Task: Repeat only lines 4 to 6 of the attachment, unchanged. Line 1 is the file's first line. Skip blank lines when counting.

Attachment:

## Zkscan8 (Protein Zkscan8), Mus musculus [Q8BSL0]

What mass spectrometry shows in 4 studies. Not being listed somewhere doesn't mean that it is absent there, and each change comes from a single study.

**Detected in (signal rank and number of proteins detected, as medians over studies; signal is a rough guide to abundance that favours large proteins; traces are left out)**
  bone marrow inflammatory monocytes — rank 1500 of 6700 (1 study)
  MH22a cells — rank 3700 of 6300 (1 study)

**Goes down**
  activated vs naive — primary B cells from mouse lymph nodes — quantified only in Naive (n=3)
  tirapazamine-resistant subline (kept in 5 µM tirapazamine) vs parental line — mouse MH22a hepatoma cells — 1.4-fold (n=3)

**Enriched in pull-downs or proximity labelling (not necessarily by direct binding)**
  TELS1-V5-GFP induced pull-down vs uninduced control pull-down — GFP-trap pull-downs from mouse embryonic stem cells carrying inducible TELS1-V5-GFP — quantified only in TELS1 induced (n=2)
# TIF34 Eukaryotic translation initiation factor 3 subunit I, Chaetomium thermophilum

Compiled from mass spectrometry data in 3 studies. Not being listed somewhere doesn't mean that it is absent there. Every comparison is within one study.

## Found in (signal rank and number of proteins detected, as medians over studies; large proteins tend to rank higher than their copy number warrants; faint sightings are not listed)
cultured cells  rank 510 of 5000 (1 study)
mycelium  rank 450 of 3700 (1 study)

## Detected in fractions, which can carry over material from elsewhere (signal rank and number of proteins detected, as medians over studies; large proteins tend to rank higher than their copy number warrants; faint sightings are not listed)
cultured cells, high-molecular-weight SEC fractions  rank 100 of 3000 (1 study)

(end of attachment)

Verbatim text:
  bone marrow inflammatory monocytes — rank 1500 of 6700 (1 study)
  MH22a cells — rank 3700 of 6300 (1 study)

**Goes down**